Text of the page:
When I have to moderate commenters such as “Timothy Rickets” on this blog (in the case of Council members overspending Grass Valley’s “junket” budget), I know it didn’t sit well — though it’s a point of fact.
More important, I’m reminded that the local GOPers have a more determined political strategy than the local Democrats.
They are better organized, better funded, their “operatives” are more passionate about winning — and some of them will happily resort to mudslinging and name calling if needed.
The Democrats are a more “happy-go-lucky” bunch. They are preoccupied with their jobs and families. They are not as focused politically as the local GOPers — still dominated by the hard right. This group eats “purple people.”
It doesn’t matter on the national scene (except for local political bragging rights). Nevada County is not exactly a political bellwether, as Orange County once was.
But the aggressive politicking does impact the local municipalities — helping to shape policy making in Grass Valley, for example. It’s interesting to watch too, because registered Democrats outnumber Republicans in Grass Valley.
Truckee remains solidly Democratic — but the tea party worked doggedly behind the scenes to find a candidate to run against Richard Anderson (a popular local progressive). They’ll keep plugging away, with hard-right Congressman Tom McClintock still representing this area.
This November, the bipartisan hot button is the Grass Valley City Council race.
In June, the political hot buttons were the judge’s race (Anderson against Smyrnos) and the District 1 Supervisor race (moderate GOPer Beason versus tea party-endorsed McGuire). The GOP endorsed Smyrnos but punted on the District 1 race (another sign of the hard right’s influence).
This time around, the local GOP has gone out of its way to endorse Jan Arbuckle for Grass Valley City Council.
The endorsement is highly strategic. This group wants to continue dominating the City Council — a stronghold of highly conservative beliefs as the County Board of Supervisors becomes more moderate. Nevada City has long been a lost cause for the GOP (though the Council is more pragmatic than progressive, at least in its current form).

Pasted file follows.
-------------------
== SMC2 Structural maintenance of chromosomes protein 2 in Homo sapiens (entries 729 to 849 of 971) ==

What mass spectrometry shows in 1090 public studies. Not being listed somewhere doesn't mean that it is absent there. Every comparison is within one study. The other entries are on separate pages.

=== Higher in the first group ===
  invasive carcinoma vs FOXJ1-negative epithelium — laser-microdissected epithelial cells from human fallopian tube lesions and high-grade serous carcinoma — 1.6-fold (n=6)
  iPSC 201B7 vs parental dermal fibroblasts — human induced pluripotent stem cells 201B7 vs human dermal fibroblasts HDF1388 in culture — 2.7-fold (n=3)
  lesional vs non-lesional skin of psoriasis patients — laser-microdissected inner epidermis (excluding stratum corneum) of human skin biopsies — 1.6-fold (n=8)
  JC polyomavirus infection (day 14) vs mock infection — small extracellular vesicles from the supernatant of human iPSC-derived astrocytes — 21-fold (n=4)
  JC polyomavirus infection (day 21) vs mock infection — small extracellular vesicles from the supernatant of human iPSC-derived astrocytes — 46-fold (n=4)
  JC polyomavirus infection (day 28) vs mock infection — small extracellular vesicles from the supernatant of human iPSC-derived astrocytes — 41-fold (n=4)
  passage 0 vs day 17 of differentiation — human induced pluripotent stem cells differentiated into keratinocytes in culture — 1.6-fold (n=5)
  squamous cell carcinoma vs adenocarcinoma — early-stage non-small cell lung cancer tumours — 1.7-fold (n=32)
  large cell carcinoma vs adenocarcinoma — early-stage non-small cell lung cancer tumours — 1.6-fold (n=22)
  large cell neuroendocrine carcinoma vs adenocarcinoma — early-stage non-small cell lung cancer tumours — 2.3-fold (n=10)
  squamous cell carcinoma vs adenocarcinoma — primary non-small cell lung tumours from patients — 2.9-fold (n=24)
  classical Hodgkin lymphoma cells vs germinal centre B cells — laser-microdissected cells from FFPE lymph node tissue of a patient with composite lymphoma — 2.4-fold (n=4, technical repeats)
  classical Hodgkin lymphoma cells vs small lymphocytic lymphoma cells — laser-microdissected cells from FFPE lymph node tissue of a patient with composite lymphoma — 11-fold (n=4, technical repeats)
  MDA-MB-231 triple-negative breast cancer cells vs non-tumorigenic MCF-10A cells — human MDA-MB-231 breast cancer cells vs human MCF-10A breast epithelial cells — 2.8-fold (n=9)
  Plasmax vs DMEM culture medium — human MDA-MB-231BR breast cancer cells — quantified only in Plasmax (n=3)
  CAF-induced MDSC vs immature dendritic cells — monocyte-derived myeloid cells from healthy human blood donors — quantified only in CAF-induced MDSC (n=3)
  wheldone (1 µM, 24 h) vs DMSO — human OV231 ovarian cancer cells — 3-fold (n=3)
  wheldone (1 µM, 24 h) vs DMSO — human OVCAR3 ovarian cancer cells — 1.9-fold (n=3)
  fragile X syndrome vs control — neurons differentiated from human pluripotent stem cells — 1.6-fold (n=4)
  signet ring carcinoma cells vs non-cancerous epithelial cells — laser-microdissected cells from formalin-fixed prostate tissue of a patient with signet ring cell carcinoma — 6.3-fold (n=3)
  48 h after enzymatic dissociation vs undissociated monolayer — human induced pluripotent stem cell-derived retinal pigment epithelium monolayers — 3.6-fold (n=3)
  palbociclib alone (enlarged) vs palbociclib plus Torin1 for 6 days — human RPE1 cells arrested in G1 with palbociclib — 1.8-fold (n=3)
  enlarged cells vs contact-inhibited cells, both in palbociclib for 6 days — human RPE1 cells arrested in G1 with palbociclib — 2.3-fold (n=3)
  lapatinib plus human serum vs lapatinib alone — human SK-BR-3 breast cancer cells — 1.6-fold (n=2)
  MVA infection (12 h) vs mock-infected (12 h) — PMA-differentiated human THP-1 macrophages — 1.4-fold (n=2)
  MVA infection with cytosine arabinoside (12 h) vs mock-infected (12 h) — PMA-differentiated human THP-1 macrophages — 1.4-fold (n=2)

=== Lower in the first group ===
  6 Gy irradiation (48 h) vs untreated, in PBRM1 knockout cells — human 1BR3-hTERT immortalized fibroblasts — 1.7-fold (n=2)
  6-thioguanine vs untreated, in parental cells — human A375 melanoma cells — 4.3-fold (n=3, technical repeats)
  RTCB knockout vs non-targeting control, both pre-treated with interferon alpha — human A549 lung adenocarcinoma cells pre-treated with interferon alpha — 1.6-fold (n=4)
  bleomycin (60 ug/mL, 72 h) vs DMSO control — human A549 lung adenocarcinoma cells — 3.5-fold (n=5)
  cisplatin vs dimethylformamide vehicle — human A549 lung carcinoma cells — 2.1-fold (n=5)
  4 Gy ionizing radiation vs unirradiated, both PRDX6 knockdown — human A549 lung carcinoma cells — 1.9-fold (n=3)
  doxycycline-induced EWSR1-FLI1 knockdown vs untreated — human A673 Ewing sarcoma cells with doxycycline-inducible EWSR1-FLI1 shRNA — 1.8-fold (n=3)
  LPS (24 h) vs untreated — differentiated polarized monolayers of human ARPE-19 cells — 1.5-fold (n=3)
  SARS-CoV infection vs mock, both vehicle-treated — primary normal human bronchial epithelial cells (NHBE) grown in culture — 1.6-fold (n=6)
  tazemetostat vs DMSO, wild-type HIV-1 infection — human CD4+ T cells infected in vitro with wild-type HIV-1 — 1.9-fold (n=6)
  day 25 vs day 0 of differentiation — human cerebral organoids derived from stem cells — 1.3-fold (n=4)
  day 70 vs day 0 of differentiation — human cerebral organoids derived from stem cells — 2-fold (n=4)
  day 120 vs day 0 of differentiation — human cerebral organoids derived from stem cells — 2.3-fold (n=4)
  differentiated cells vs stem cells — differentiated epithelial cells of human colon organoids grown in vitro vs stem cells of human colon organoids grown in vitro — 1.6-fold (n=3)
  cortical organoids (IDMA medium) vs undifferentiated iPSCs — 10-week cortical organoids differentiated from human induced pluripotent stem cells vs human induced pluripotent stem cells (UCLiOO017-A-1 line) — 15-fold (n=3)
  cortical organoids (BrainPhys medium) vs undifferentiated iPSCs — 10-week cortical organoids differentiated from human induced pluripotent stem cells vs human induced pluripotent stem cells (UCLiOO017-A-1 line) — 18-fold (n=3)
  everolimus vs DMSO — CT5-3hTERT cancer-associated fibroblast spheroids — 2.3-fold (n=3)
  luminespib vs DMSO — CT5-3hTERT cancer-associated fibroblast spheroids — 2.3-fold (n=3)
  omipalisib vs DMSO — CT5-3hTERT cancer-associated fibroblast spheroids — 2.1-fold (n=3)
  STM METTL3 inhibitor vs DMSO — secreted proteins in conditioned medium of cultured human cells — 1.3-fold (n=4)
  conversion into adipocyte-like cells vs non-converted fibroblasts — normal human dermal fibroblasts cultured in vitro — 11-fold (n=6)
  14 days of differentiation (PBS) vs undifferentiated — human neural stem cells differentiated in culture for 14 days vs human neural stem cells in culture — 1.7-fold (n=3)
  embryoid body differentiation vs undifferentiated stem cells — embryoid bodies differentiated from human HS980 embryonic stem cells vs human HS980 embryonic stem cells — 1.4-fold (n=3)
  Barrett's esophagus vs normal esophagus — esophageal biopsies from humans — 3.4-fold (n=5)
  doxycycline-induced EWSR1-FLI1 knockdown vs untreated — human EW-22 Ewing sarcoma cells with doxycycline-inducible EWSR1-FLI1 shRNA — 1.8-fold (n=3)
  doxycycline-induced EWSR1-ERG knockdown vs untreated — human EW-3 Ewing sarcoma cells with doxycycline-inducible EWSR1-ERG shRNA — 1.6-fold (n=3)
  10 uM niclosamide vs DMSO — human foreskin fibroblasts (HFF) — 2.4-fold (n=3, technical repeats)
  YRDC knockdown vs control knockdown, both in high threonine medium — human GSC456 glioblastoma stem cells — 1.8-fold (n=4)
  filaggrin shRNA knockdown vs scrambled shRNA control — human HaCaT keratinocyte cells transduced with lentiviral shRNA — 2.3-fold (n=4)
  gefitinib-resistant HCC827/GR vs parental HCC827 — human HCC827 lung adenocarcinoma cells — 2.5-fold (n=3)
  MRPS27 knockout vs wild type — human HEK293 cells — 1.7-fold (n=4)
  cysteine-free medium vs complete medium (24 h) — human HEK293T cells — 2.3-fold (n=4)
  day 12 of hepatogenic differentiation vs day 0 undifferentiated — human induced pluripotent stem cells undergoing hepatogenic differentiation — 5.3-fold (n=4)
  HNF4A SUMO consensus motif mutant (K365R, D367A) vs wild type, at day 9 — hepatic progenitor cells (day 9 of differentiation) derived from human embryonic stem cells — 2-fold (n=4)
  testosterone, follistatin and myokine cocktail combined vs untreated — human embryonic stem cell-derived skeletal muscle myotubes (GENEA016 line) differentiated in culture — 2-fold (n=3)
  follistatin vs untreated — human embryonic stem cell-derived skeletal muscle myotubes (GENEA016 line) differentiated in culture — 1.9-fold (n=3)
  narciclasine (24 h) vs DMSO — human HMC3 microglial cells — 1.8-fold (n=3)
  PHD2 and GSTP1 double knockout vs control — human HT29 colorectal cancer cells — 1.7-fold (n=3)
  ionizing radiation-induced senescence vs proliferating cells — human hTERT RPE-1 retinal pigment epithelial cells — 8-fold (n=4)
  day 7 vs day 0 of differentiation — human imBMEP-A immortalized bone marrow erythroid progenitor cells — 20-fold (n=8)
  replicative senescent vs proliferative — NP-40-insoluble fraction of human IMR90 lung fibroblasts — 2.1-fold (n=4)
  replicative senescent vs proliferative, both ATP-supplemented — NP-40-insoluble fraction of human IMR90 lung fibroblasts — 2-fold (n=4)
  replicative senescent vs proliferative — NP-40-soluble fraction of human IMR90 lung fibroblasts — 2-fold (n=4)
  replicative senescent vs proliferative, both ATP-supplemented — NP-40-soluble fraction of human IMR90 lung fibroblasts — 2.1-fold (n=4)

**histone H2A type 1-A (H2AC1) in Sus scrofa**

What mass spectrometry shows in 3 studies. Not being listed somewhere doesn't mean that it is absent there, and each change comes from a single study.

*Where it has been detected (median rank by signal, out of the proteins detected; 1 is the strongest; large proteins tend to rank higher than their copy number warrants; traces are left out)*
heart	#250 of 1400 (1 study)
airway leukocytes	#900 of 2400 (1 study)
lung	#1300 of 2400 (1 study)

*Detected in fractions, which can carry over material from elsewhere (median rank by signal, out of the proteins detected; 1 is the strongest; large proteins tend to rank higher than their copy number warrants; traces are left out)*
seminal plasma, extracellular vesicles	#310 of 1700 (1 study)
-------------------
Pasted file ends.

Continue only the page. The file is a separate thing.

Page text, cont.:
A few Grass Valley City Council members are staunch GOPers. The others are “social liberals” but routinely side with the longtime conservative business interests (supporting the reopening of a the Idaho-Maryland Mine or the Loma Rica housing project; suing the County over airport land-use; or nixing a historic preservation ordinance).
The decisions have shaped how Grass Valley is perceived by neighboring municipalities and residents — often with a “my way or the highway” mindset. They resonate throughout the region too: A major housing development or reopening a gold mine in Grass Valley impacts all western county residents, not just theirs.
In Grass Valley, the Democrats hope Jim Firth can beat either Jan Arbuckle or Howard Levine this November. It’s a “too little, too late” political strategy, however; they didn’t round-up enough qualified candidates to unseat the majority.
The pressure won’t end in November. Progressive Supervisor Terry Lamphier will find his seat hotly contested when he comes up for re-election in 2014. I expect longtime Council Member Dan Miller will run against him, with a strong GOP endorsement.
To be sure, the Democrats have scored some local wins: Lamphier’s victory over staunch conservative John Spencer is one example. Another is the defeat of Prop. 23 (which would have suspended the “global warming act”), one that still eats at the hard right. But the Democrat’s strategy is inconsistent — evidenced by the weak show out for the Grass Valley City Council race.
Here’s what the local GOP is up to:
•Political blogging. Our hard-right blogging contingent isn’t just a random effort. The local GOP and tea party refer members to their blogs as a source of information. While entertaining, at least to some, the plan is to present a unified message to the community. The same goes for Rebane’s commentary on KVMR and The Union.
•”Voter integrity campaign.” The local tea party video for “voter integrity,” which we discussed previously, is here. It is an organized effort for poll watching in November, though some see it more as voter intimidation than voter integrity. Rebane has been a poll watcher.
•Campaign signs. There are lots of “Romney-Ryan” campaign signs appearing, well outnumbering the ones for Obama. The Levine and Arbuckle signs are popping up on the property of staunch conservatives (like Robinson Enterprises gas stations).
•Local GOP endorsements. The local GOP Central Committee takes endorsements seriously, hoping to sway the community, even in supposedly nonpartisan races. The endorsements are here. This group is still dominated by the hard right, not moderate GOPers.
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